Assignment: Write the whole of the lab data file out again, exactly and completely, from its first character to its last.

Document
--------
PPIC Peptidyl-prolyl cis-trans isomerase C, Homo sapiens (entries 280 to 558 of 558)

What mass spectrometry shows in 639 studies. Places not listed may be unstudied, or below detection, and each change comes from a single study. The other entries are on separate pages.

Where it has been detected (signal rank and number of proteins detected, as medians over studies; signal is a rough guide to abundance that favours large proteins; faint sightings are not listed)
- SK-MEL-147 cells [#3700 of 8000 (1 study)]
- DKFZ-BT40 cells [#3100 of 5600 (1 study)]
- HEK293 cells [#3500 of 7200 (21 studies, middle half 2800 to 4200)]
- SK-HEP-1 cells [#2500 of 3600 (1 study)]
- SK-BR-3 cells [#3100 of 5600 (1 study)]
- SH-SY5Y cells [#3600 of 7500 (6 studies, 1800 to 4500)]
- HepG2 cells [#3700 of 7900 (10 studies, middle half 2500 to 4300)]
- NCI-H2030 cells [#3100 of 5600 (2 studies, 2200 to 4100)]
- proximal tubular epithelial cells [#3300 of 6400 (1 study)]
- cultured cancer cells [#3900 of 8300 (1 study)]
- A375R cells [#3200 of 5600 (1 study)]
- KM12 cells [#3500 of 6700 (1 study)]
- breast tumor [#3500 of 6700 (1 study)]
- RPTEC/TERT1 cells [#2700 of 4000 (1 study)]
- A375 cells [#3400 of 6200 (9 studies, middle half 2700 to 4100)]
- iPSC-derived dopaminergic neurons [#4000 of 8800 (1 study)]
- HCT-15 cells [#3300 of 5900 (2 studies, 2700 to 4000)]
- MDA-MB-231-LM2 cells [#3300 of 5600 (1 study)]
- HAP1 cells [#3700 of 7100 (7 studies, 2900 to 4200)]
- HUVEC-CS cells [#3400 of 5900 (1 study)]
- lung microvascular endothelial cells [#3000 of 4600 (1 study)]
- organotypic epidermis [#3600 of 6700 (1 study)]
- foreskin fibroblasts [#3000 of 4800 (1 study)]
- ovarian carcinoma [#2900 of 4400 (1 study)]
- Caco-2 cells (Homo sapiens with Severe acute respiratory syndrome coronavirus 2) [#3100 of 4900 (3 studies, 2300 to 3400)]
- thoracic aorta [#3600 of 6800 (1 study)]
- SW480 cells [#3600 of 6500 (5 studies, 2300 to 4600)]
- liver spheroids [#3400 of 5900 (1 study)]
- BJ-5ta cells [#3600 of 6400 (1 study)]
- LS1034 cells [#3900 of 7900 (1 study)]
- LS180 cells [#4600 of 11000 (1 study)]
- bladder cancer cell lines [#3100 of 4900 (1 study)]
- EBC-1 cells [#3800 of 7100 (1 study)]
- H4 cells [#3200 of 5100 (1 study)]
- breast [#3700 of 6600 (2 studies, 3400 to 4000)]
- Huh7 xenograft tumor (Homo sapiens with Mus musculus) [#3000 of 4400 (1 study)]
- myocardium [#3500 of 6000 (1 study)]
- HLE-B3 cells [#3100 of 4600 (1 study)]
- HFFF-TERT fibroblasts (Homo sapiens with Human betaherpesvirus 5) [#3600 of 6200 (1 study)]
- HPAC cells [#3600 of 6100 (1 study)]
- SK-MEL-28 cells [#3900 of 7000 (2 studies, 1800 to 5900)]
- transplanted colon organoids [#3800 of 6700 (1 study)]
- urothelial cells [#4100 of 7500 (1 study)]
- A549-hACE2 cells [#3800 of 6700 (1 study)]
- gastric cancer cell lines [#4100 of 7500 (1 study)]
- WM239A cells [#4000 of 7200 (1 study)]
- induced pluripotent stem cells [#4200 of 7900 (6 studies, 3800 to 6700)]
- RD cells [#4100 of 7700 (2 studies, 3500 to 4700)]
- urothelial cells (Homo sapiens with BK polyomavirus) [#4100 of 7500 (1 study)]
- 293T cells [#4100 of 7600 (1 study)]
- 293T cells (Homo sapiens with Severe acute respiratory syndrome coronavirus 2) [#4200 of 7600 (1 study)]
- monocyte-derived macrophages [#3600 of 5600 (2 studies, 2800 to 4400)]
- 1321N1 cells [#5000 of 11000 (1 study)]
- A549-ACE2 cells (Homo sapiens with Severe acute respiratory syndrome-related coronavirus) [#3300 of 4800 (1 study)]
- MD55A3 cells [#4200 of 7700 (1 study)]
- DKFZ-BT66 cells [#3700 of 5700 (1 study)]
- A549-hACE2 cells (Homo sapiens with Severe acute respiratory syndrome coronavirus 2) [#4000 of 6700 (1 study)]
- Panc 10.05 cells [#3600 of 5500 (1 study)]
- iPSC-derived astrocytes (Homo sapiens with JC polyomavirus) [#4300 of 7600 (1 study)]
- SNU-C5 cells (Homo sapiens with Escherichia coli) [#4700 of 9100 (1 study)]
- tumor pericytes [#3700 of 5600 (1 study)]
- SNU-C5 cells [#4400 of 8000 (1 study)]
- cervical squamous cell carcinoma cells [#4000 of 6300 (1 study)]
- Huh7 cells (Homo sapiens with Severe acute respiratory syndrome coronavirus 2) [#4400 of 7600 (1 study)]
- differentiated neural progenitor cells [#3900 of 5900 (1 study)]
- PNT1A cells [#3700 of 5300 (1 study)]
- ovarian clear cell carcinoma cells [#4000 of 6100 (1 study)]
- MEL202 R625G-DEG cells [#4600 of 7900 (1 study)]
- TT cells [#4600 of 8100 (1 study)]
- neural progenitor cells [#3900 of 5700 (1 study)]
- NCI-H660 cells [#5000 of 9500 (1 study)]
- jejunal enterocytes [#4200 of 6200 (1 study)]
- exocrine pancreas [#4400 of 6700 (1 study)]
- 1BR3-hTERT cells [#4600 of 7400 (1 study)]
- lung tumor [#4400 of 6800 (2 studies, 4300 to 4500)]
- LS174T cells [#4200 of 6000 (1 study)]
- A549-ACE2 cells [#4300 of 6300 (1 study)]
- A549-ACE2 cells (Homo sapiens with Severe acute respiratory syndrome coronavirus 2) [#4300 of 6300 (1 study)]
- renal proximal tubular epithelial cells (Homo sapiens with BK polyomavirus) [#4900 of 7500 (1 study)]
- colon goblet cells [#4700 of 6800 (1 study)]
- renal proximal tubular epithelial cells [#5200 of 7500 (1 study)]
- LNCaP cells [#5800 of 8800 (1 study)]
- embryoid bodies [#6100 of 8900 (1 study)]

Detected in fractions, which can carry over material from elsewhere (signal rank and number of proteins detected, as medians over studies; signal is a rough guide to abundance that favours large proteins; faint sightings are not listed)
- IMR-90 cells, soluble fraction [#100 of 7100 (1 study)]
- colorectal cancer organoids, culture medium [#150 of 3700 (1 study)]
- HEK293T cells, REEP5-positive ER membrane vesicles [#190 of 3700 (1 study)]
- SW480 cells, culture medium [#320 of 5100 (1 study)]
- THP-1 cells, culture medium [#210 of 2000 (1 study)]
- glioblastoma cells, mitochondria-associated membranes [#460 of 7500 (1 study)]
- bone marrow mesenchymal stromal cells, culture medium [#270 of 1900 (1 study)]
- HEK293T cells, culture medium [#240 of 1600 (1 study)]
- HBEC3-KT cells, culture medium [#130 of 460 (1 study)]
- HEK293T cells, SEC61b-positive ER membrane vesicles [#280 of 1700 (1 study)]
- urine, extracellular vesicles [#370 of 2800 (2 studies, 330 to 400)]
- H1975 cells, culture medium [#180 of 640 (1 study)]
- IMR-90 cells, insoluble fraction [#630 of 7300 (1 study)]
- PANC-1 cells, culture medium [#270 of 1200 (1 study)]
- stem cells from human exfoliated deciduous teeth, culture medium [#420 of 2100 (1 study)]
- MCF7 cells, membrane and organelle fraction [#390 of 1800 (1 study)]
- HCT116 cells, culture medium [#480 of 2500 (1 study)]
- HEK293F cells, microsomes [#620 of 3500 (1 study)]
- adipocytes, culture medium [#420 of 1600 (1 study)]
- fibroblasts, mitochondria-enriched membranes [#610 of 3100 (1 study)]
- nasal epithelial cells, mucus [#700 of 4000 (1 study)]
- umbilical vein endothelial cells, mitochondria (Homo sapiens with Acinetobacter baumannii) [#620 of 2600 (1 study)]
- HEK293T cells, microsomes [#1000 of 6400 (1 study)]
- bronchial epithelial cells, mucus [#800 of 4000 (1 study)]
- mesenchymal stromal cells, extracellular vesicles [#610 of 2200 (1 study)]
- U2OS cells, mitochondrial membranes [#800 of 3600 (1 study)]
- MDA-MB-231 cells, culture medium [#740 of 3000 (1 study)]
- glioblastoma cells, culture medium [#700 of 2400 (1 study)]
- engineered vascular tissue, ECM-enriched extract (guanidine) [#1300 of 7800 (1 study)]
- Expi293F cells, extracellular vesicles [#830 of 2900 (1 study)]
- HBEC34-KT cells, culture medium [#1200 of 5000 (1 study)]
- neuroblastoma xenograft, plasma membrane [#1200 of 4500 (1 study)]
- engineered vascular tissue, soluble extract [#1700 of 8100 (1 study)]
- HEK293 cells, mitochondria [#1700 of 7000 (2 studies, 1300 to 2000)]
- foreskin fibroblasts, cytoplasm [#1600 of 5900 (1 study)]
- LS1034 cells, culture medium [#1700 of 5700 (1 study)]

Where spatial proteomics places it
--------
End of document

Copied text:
PPIC Peptidyl-prolyl cis-trans isomerase C, Homo sapiens (entries 280 to 558 of 558)

What mass spectrometry shows in 639 studies. Places not listed may be unstudied, or below detection, and each change comes from a single study. The other entries are on separate pages.

Where it has been detected (signal rank and number of proteins detected, as medians over studies; signal is a rough guide to abundance that favours large proteins; faint sightings are not listed)
- SK-MEL-147 cells [#3700 of 8000 (1 study)]
- DKFZ-BT40 cells [#3100 of 5600 (1 study)]
- HEK293 cells [#3500 of 7200 (21 studies, middle half 2800 to 4200)]
- SK-HEP-1 cells [#2500 of 3600 (1 study)]
- SK-BR-3 cells [#3100 of 5600 (1 study)]
- SH-SY5Y cells [#3600 of 7500 (6 studies, 1800 to 4500)]
- HepG2 cells [#3700 of 7900 (10 studies, middle half 2500 to 4300)]
- NCI-H2030 cells [#3100 of 5600 (2 studies, 2200 to 4100)]
- proximal tubular epithelial cells [#3300 of 6400 (1 study)]
- cultured cancer cells [#3900 of 8300 (1 study)]
- A375R cells [#3200 of 5600 (1 study)]
- KM12 cells [#3500 of 6700 (1 study)]
- breast tumor [#3500 of 6700 (1 study)]
- RPTEC/TERT1 cells [#2700 of 4000 (1 study)]
- A375 cells [#3400 of 6200 (9 studies, middle half 2700 to 4100)]
- iPSC-derived dopaminergic neurons [#4000 of 8800 (1 study)]
- HCT-15 cells [#3300 of 5900 (2 studies, 2700 to 4000)]
- MDA-MB-231-LM2 cells [#3300 of 5600 (1 study)]
- HAP1 cells [#3700 of 7100 (7 studies, 2900 to 4200)]
- HUVEC-CS cells [#3400 of 5900 (1 study)]
- lung microvascular endothelial cells [#3000 of 4600 (1 study)]
- organotypic epidermis [#3600 of 6700 (1 study)]
- foreskin fibroblasts [#3000 of 4800 (1 study)]
- ovarian carcinoma [#2900 of 4400 (1 study)]
- Caco-2 cells (Homo sapiens with Severe acute respiratory syndrome coronavirus 2) [#3100 of 4900 (3 studies, 2300 to 3400)]
- thoracic aorta [#3600 of 6800 (1 study)]
- SW480 cells [#3600 of 6500 (5 studies, 2300 to 4600)]
- liver spheroids [#3400 of 5900 (1 study)]
- BJ-5ta cells [#3600 of 6400 (1 study)]
- LS1034 cells [#3900 of 7900 (1 study)]
- LS180 cells [#4600 of 11000 (1 study)]
- bladder cancer cell lines [#3100 of 4900 (1 study)]
- EBC-1 cells [#3800 of 7100 (1 study)]
- H4 cells [#3200 of 5100 (1 study)]
- breast [#3700 of 6600 (2 studies, 3400 to 4000)]
- Huh7 xenograft tumor (Homo sapiens with Mus musculus) [#3000 of 4400 (1 study)]
- myocardium [#3500 of 6000 (1 study)]
- HLE-B3 cells [#3100 of 4600 (1 study)]
- HFFF-TERT fibroblasts (Homo sapiens with Human betaherpesvirus 5) [#3600 of 6200 (1 study)]
- HPAC cells [#3600 of 6100 (1 study)]
- SK-MEL-28 cells [#3900 of 7000 (2 studies, 1800 to 5900)]
- transplanted colon organoids [#3800 of 6700 (1 study)]
- urothelial cells [#4100 of 7500 (1 study)]
- A549-hACE2 cells [#3800 of 6700 (1 study)]
- gastric cancer cell lines [#4100 of 7500 (1 study)]
- WM239A cells [#4000 of 7200 (1 study)]
- induced pluripotent stem cells [#4200 of 7900 (6 studies, 3800 to 6700)]
- RD cells [#4100 of 7700 (2 studies, 3500 to 4700)]
- urothelial cells (Homo sapiens with BK polyomavirus) [#4100 of 7500 (1 study)]
- 293T cells [#4100 of 7600 (1 study)]
- 293T cells (Homo sapiens with Severe acute respiratory syndrome coronavirus 2) [#4200 of 7600 (1 study)]
- monocyte-derived macrophages [#3600 of 5600 (2 studies, 2800 to 4400)]
- 1321N1 cells [#5000 of 11000 (1 study)]
- A549-ACE2 cells (Homo sapiens with Severe acute respiratory syndrome-related coronavirus) [#3300 of 4800 (1 study)]
- MD55A3 cells [#4200 of 7700 (1 study)]
- DKFZ-BT66 cells [#3700 of 5700 (1 study)]
- A549-hACE2 cells (Homo sapiens with Severe acute respiratory syndrome coronavirus 2) [#4000 of 6700 (1 study)]
- Panc 10.05 cells [#3600 of 5500 (1 study)]
- iPSC-derived astrocytes (Homo sapiens with JC polyomavirus) [#4300 of 7600 (1 study)]
- SNU-C5 cells (Homo sapiens with Escherichia coli) [#4700 of 9100 (1 study)]
- tumor pericytes [#3700 of 5600 (1 study)]
- SNU-C5 cells [#4400 of 8000 (1 study)]
- cervical squamous cell carcinoma cells [#4000 of 6300 (1 study)]
- Huh7 cells (Homo sapiens with Severe acute respiratory syndrome coronavirus 2) [#4400 of 7600 (1 study)]
- differentiated neural progenitor cells [#3900 of 5900 (1 study)]
- PNT1A cells [#3700 of 5300 (1 study)]
- ovarian clear cell carcinoma cells [#4000 of 6100 (1 study)]
- MEL202 R625G-DEG cells [#4600 of 7900 (1 study)]
- TT cells [#4600 of 8100 (1 study)]
- neural progenitor cells [#3900 of 5700 (1 study)]
- NCI-H660 cells [#5000 of 9500 (1 study)]
- jejunal enterocytes [#4200 of 6200 (1 study)]
- exocrine pancreas [#4400 of 6700 (1 study)]
- 1BR3-hTERT cells [#4600 of 7400 (1 study)]
- lung tumor [#4400 of 6800 (2 studies, 4300 to 4500)]
- LS174T cells [#4200 of 6000 (1 study)]
- A549-ACE2 cells [#4300 of 6300 (1 study)]
- A549-ACE2 cells (Homo sapiens with Severe acute respiratory syndrome coronavirus 2) [#4300 of 6300 (1 study)]
- renal proximal tubular epithelial cells (Homo sapiens with BK polyomavirus) [#4900 of 7500 (1 study)]
- colon goblet cells [#4700 of 6800 (1 study)]
- renal proximal tubular epithelial cells [#5200 of 7500 (1 study)]
- LNCaP cells [#5800 of 8800 (1 study)]
- embryoid bodies [#6100 of 8900 (1 study)]

Detected in fractions, which can carry over material from elsewhere (signal rank and number of proteins detected, as medians over studies; signal is a rough guide to abundance that favours large proteins; faint sightings are not listed)
- IMR-90 cells, soluble fraction [#100 of 7100 (1 study)]
- colorectal cancer organoids, culture medium [#150 of 3700 (1 study)]
- HEK293T cells, REEP5-positive ER membrane vesicles [#190 of 3700 (1 study)]
- SW480 cells, culture medium [#320 of 5100 (1 study)]
- THP-1 cells, culture medium [#210 of 2000 (1 study)]
- glioblastoma cells, mitochondria-associated membranes [#460 of 7500 (1 study)]
- bone marrow mesenchymal stromal cells, culture medium [#270 of 1900 (1 study)]
- HEK293T cells, culture medium [#240 of 1600 (1 study)]
- HBEC3-KT cells, culture medium [#130 of 460 (1 study)]
- HEK293T cells, SEC61b-positive ER membrane vesicles [#280 of 1700 (1 study)]
- urine, extracellular vesicles [#370 of 2800 (2 studies, 330 to 400)]
- H1975 cells, culture medium [#180 of 640 (1 study)]
- IMR-90 cells, insoluble fraction [#630 of 7300 (1 study)]
- PANC-1 cells, culture medium [#270 of 1200 (1 study)]
- stem cells from human exfoliated deciduous teeth, culture medium [#420 of 2100 (1 study)]
- MCF7 cells, membrane and organelle fraction [#390 of 1800 (1 study)]
- HCT116 cells, culture medium [#480 of 2500 (1 study)]
- HEK293F cells, microsomes [#620 of 3500 (1 study)]
- adipocytes, culture medium [#420 of 1600 (1 study)]
- fibroblasts, mitochondria-enriched membranes [#610 of 3100 (1 study)]
- nasal epithelial cells, mucus [#700 of 4000 (1 study)]
- umbilical vein endothelial cells, mitochondria (Homo sapiens with Acinetobacter baumannii) [#620 of 2600 (1 study)]
- HEK293T cells, microsomes [#1000 of 6400 (1 study)]
- bronchial epithelial cells, mucus [#800 of 4000 (1 study)]
- mesenchymal stromal cells, extracellular vesicles [#610 of 2200 (1 study)]
- U2OS cells, mitochondrial membranes [#800 of 3600 (1 study)]
- MDA-MB-231 cells, culture medium [#740 of 3000 (1 study)]
- glioblastoma cells, culture medium [#700 of 2400 (1 study)]
- engineered vascular tissue, ECM-enriched extract (guanidine) [#1300 of 7800 (1 study)]
- Expi293F cells, extracellular vesicles [#830 of 2900 (1 study)]
- HBEC34-KT cells, culture medium [#1200 of 5000 (1 study)]
- neuroblastoma xenograft, plasma membrane [#1200 of 4500 (1 study)]
- engineered vascular tissue, soluble extract [#1700 of 8100 (1 study)]
- HEK293 cells, mitochondria [#1700 of 7000 (2 studies, 1300 to 2000)]
- foreskin fibroblasts, cytoplasm [#1600 of 5900 (1 study)]
- LS1034 cells, culture medium [#1700 of 5700 (1 study)]

Where spatial proteomics places it